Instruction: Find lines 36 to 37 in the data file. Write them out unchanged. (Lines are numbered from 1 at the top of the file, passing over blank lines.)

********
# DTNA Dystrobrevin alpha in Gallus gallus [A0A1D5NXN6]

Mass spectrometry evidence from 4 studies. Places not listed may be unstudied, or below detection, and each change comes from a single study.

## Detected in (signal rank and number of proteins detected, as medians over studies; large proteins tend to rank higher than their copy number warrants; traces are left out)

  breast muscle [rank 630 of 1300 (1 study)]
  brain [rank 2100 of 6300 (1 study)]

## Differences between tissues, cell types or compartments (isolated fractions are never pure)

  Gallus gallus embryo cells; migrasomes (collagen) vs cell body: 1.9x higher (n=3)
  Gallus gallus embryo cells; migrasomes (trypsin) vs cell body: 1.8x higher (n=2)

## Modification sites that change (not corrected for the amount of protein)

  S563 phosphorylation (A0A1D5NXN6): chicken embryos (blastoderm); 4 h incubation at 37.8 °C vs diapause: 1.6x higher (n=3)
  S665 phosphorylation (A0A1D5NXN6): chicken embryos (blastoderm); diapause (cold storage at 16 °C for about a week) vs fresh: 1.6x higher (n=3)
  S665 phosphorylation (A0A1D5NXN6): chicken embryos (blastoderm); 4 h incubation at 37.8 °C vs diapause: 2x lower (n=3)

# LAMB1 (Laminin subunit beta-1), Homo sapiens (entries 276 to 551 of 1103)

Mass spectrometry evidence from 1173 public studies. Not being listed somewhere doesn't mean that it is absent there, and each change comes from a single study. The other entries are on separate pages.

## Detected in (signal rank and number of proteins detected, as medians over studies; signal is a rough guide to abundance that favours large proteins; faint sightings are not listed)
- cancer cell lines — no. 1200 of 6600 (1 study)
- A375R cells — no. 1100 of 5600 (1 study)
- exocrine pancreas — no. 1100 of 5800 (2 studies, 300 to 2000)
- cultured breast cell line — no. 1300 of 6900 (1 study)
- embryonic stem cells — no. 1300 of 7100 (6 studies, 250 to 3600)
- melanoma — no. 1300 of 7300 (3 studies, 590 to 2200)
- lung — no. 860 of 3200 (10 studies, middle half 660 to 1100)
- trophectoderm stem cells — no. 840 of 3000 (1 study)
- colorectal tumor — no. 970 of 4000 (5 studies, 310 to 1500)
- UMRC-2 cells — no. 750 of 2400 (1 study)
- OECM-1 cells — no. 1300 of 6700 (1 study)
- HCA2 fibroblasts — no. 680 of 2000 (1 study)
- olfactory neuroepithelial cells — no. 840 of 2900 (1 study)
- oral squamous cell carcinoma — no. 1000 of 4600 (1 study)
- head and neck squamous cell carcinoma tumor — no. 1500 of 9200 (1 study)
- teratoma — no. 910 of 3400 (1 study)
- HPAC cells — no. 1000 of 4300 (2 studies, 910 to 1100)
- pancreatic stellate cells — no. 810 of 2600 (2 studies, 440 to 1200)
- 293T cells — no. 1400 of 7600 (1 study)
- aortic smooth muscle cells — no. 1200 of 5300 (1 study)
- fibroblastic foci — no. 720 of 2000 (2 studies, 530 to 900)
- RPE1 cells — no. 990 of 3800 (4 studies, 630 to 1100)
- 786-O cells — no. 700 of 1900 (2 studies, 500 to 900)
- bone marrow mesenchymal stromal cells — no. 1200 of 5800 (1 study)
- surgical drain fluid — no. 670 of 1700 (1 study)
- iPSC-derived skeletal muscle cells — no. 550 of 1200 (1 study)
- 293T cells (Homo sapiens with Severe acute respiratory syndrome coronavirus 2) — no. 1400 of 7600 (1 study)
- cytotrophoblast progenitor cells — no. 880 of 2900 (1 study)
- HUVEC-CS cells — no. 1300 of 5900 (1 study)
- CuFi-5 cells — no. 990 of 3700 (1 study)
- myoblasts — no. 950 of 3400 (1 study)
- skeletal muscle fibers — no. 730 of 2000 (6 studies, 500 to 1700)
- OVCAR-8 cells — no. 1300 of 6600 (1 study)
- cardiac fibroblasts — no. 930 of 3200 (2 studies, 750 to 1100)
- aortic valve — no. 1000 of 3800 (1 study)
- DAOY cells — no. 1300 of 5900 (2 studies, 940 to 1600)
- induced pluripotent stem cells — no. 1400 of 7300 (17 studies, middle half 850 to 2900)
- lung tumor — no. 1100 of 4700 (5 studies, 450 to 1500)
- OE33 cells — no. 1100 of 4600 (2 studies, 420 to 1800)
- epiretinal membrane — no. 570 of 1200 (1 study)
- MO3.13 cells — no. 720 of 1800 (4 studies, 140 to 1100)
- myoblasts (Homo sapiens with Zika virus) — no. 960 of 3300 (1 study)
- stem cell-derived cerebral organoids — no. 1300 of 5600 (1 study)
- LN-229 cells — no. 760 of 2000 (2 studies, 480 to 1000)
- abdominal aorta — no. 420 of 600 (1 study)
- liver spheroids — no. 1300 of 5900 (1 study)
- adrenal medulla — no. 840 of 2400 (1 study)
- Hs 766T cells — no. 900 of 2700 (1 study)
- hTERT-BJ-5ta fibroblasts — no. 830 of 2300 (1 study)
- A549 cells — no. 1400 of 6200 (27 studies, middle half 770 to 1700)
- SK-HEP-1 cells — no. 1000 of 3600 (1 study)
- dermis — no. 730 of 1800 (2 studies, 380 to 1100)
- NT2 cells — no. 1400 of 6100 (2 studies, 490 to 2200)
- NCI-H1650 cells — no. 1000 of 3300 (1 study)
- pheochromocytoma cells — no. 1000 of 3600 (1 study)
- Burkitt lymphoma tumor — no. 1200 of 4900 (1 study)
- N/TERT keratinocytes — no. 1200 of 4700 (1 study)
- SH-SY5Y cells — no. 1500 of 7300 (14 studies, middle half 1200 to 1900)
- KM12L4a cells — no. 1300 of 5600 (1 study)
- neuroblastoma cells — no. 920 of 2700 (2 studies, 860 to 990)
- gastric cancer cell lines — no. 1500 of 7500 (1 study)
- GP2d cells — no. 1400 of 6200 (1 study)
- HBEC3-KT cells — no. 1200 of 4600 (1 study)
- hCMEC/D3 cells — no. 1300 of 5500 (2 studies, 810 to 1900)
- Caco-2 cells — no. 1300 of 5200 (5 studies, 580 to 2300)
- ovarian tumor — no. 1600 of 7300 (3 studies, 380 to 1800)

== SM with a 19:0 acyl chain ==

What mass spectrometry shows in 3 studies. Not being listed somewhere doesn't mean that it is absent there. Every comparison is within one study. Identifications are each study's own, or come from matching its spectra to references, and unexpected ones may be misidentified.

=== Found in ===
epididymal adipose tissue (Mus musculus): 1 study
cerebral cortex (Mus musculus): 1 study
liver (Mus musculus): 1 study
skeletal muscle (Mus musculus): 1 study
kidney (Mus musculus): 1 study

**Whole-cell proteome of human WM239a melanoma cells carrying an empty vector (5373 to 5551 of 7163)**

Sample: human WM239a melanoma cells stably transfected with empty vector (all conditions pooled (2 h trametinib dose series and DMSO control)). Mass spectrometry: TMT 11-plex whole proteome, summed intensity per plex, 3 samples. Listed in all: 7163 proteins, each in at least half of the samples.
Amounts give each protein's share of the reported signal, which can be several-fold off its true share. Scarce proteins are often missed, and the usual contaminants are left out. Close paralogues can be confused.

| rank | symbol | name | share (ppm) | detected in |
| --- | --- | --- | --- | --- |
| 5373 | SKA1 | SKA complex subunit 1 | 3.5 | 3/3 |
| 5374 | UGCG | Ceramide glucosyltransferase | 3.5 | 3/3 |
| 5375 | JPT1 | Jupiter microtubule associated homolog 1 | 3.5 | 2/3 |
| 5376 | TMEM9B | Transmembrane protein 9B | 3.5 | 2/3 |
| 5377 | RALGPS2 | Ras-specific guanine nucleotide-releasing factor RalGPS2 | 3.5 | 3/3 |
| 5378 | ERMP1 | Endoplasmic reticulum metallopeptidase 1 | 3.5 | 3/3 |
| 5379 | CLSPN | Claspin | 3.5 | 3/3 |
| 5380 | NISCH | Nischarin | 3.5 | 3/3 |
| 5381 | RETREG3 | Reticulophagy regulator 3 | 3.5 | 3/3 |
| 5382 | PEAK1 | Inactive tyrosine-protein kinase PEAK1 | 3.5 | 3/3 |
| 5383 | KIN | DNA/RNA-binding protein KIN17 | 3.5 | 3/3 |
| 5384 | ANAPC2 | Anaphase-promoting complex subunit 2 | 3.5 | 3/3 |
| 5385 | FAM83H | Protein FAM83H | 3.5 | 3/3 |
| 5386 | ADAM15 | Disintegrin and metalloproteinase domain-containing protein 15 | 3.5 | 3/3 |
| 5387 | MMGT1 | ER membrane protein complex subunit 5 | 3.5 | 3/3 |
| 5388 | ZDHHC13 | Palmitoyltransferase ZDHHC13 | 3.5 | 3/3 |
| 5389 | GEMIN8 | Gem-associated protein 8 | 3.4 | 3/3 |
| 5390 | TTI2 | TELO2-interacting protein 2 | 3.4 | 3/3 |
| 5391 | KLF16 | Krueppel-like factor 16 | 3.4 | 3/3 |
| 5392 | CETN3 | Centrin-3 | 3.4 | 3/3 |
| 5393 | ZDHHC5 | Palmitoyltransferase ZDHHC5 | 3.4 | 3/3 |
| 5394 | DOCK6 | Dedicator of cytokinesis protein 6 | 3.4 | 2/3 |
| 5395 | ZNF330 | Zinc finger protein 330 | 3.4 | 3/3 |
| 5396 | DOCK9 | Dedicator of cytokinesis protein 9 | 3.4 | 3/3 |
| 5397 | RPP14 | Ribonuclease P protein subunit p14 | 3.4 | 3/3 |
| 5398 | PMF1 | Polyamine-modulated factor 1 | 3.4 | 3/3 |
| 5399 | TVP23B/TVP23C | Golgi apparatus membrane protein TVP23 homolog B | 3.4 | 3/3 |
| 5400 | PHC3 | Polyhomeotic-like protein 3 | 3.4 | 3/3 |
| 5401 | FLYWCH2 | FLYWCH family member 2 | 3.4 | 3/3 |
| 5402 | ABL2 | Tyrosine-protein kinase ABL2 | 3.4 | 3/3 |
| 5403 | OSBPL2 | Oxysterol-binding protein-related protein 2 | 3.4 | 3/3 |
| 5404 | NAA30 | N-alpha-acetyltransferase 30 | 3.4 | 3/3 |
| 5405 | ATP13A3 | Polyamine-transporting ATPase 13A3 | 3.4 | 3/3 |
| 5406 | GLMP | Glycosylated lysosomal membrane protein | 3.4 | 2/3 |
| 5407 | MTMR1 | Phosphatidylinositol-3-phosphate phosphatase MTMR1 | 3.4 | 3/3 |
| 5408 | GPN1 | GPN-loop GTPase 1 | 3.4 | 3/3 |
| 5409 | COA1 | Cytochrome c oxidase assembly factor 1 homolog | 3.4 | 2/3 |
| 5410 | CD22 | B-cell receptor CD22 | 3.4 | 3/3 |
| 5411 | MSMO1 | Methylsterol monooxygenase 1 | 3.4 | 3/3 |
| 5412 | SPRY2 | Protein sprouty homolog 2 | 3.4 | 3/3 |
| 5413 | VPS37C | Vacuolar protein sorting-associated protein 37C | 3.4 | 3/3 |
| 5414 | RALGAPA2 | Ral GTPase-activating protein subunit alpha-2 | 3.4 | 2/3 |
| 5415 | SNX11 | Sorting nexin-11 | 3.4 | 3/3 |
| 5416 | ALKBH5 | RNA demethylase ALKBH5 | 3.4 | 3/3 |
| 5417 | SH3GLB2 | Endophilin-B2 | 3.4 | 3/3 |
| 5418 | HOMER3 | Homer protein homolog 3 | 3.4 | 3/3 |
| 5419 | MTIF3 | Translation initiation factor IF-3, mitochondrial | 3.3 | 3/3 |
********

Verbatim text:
- fibroblastic foci — no. 720 of 2000 (2 studies, 530 to 900)
- RPE1 cells — no. 990 of 3800 (4 studies, 630 to 1100)